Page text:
Juan Muñoz

Juan Muñoz was born in 1953, in Madrid. In 1976 — 77 he studied at the Central School of Art and Design in London and, in 1979, transferred to the Croydon College of Design and Technology on a stipend from the British Council. In 1982, he worked at the Pratt Graphic Center, New York, after receiving a further stipend. From New York, he returned to Spain where he held a curatorial position that familiarized him with border areas of art, architecture, and ethnography. In the mid-1980s, Muñoz created first spatial objects and installations made from metal, various kinds of plastic, or done in mixed media. In 1984, he had his first solo exhibition (Galeria Fernando Vijande, Madrid) and, in 1986, was invited to participate in the Venice Biennale as part of the special exhibition »Aperto« (El norte de la tormenta). In 1987, Muñoz had his first solo exhibition at a museum (CAPC Musée d’Art Contemporain, Bordeaux). Further solo exhibitions in the U.S. and in England followed in 1990 (Renaissance Society, University of Chicago; Arnolfini Gallery, Bristol). Muñoz did his first commissioned work in 1992, as part of the London exhibition »Doubletake« at the Hayward Gallery. For this exhibition, Muñoz created an exterior sculpture (Untitled Monument, South Bank). Along with James Turrell, Rebecca Horn und Janis Kounellis, he did a commissioned sculpture for the old harbor area in Barcelona (Una habitación donde siempre llueve).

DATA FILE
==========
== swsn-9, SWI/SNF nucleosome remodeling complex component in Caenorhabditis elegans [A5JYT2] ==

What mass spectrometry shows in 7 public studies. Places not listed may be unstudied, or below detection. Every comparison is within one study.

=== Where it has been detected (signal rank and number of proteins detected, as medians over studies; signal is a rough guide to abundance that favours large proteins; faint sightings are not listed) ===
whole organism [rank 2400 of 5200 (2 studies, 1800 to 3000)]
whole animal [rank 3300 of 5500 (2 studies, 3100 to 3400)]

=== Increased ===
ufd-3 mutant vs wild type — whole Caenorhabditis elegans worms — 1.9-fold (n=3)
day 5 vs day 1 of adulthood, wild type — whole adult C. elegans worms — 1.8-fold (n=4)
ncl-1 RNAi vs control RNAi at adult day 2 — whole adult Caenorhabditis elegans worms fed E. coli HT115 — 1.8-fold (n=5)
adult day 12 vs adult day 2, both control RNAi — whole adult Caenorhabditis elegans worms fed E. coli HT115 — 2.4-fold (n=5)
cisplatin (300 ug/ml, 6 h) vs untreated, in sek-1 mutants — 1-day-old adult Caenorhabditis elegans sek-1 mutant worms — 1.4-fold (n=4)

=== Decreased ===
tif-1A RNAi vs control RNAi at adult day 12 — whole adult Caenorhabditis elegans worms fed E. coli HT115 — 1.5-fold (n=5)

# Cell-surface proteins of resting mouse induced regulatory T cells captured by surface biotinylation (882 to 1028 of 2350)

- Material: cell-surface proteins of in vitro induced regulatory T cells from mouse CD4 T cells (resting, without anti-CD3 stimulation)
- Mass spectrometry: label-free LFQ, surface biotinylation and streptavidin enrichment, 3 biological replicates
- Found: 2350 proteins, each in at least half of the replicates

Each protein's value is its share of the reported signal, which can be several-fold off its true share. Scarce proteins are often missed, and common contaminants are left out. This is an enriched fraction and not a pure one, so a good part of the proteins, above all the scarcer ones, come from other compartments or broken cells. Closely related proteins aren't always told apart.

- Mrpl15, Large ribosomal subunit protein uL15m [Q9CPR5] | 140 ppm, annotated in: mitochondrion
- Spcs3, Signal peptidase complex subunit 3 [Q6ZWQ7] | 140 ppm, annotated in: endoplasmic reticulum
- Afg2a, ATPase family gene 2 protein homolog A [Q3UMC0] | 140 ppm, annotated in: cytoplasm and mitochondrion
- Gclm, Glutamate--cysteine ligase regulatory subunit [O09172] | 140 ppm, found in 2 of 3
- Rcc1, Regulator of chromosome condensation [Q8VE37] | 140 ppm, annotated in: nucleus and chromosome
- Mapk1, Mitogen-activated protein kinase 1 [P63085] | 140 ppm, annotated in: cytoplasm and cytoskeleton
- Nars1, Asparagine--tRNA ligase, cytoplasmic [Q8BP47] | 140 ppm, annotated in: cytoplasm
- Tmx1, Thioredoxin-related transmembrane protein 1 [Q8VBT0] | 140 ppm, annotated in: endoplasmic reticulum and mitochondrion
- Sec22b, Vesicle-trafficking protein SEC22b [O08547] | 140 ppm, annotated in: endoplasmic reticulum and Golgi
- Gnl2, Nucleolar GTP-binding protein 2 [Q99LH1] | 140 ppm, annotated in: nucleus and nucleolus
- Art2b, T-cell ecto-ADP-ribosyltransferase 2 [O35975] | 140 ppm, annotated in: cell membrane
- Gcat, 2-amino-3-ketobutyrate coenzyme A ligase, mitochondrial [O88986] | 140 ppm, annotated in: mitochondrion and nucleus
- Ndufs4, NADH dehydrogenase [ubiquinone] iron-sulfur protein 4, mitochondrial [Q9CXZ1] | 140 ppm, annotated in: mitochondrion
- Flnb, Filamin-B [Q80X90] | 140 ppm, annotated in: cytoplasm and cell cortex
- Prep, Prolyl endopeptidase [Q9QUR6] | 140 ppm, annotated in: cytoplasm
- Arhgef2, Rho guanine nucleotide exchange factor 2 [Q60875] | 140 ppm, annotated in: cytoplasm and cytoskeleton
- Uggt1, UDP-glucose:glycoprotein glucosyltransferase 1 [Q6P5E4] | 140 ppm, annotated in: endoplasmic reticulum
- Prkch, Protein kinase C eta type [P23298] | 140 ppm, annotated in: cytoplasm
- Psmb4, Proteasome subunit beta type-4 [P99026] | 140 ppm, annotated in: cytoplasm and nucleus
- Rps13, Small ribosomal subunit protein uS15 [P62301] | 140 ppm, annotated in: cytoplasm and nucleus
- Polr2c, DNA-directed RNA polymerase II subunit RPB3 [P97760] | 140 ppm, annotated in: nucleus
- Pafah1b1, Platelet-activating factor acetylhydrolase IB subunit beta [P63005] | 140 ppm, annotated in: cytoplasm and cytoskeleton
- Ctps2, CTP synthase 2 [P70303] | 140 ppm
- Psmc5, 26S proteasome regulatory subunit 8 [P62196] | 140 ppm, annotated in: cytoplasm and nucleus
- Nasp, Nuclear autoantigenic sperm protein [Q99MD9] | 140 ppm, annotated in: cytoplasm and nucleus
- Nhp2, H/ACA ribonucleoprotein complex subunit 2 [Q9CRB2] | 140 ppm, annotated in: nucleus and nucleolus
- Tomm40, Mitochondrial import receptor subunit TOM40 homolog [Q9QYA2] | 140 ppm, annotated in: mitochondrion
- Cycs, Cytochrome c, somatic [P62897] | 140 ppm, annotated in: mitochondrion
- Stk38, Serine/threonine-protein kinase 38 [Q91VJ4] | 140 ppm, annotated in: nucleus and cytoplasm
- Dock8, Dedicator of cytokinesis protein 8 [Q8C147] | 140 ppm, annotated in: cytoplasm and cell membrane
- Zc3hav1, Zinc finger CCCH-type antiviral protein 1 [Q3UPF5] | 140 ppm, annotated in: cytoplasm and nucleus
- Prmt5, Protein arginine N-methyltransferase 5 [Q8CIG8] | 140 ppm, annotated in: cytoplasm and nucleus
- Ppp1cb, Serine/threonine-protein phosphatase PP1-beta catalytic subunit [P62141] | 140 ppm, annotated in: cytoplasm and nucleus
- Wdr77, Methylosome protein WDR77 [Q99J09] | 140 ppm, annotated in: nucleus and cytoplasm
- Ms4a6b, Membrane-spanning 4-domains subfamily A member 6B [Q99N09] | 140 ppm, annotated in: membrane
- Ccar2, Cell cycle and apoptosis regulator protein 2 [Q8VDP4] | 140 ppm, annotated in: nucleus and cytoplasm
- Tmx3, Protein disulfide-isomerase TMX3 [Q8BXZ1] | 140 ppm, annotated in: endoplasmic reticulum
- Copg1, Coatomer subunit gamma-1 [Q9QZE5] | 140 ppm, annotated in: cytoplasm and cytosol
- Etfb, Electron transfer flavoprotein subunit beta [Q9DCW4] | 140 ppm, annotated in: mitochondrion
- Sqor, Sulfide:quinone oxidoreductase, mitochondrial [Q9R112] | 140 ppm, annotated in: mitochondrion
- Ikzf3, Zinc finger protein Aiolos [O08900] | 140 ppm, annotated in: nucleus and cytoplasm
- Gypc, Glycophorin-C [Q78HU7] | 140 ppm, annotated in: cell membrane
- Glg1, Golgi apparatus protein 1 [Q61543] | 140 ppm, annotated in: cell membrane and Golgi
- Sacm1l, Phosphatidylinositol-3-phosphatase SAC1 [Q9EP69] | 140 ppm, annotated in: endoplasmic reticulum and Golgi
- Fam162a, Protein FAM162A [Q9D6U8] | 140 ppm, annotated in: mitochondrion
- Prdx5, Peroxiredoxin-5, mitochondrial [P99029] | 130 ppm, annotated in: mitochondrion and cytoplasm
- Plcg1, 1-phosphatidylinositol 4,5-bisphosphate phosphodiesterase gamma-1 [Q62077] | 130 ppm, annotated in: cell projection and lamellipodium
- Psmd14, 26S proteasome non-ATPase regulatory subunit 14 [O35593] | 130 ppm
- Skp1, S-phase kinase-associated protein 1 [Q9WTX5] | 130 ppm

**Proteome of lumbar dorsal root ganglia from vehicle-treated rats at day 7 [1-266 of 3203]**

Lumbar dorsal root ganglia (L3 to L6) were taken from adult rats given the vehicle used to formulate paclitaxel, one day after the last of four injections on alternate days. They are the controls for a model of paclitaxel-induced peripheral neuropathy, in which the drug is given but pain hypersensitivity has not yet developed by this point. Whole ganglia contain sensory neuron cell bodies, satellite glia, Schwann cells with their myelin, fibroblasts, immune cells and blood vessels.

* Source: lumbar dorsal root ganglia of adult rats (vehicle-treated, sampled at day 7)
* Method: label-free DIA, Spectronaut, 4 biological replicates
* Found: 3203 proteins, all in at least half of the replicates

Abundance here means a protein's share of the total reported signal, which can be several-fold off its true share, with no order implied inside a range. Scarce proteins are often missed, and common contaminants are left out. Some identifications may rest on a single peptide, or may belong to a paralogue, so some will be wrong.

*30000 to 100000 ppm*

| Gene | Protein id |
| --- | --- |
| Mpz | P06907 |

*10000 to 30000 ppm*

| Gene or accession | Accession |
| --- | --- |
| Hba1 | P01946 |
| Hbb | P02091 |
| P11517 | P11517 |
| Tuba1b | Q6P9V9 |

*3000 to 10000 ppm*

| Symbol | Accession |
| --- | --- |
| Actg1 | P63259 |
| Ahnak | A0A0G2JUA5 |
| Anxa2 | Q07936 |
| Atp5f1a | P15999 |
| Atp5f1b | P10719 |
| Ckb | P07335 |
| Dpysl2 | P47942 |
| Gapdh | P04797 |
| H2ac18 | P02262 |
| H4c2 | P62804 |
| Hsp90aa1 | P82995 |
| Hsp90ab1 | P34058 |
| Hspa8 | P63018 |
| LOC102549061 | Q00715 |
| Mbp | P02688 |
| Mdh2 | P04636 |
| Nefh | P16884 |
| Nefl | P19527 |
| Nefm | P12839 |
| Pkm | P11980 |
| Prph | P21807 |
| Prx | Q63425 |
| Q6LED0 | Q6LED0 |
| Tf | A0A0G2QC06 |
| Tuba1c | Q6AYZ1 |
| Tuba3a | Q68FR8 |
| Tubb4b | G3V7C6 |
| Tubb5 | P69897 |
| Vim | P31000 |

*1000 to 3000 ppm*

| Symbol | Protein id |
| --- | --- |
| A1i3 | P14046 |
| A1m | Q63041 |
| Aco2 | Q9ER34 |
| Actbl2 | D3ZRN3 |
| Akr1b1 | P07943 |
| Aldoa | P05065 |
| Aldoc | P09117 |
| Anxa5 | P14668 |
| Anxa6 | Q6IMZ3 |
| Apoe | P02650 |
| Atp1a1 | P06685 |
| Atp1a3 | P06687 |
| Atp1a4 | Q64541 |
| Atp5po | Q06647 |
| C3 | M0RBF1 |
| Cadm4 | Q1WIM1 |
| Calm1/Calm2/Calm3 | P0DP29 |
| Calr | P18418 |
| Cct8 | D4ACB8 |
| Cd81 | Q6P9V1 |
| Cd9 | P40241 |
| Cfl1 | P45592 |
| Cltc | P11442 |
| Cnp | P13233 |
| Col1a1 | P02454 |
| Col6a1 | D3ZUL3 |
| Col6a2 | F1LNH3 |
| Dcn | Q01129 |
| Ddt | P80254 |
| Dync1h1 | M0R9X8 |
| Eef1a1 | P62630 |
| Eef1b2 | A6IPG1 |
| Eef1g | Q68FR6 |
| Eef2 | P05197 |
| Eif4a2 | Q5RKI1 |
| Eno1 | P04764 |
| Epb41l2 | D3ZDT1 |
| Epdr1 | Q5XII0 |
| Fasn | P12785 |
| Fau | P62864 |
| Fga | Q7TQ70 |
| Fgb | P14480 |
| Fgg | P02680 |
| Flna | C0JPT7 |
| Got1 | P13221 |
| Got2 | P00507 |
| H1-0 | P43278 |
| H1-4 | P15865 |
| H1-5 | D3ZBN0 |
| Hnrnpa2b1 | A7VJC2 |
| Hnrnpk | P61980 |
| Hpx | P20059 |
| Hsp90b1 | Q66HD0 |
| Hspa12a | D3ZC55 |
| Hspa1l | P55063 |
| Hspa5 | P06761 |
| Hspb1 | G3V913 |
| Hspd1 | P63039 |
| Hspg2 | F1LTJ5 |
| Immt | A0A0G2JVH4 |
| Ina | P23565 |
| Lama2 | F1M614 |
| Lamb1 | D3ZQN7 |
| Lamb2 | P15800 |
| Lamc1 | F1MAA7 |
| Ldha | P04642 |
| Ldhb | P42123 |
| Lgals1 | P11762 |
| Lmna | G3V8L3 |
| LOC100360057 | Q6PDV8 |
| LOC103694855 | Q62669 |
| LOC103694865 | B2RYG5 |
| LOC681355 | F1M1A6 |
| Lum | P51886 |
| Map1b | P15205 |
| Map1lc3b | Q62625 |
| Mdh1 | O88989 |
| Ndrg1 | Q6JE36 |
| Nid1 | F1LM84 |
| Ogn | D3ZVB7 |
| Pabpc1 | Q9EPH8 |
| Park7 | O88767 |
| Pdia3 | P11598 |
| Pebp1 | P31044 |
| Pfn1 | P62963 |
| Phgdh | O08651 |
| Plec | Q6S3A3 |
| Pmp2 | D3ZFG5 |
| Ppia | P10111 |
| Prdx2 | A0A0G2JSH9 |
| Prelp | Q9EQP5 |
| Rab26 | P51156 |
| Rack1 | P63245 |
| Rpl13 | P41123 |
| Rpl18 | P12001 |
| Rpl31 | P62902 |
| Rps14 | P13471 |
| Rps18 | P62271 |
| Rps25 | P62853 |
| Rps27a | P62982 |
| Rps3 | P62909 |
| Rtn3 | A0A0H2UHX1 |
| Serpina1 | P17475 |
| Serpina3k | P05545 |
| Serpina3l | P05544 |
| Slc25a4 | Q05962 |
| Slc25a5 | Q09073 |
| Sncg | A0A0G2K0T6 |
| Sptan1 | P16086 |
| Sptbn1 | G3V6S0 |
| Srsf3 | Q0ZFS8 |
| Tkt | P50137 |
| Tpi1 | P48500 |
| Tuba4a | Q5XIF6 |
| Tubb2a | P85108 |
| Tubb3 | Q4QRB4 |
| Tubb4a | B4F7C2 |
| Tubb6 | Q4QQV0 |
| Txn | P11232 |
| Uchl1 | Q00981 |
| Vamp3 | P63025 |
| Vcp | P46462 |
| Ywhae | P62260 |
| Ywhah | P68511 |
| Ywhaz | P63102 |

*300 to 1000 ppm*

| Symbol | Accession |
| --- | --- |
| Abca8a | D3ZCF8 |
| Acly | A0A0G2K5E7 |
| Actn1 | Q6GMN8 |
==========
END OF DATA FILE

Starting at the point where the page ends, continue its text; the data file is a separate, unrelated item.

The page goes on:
Like Robert Gober, Thomas Schütte, Kiki Smith, or Stephan Balkenhol, Muñoz belongs to a generation of artists that foreground figurative sculpture and installations – albeit with highly divergent intentions and artistic results. Munoz’ works do not, however, exhaust themselves in perspectives on everyday objects, ships, towers, dwarfs, ballerinas or apparently historical figures. They rather focus on objects and constellations of figures that are taken out of their original context and thus defamiliarized. Muñoz aims at a changed visual and acoustic perception in space, searching for an expanded experiential context of artist and viewer. His downsized architectonic fragments of the 1980s, for example, marked enigmatic spatial positions and dimensions, defining the experience of spatial structures and functions (Erstes Treppengeländer (First Staircase), 1987). In their defunctionalization and their stage set character, the stairs, balconies, or banisters only indirectly evoke the presence of persons in a defined space.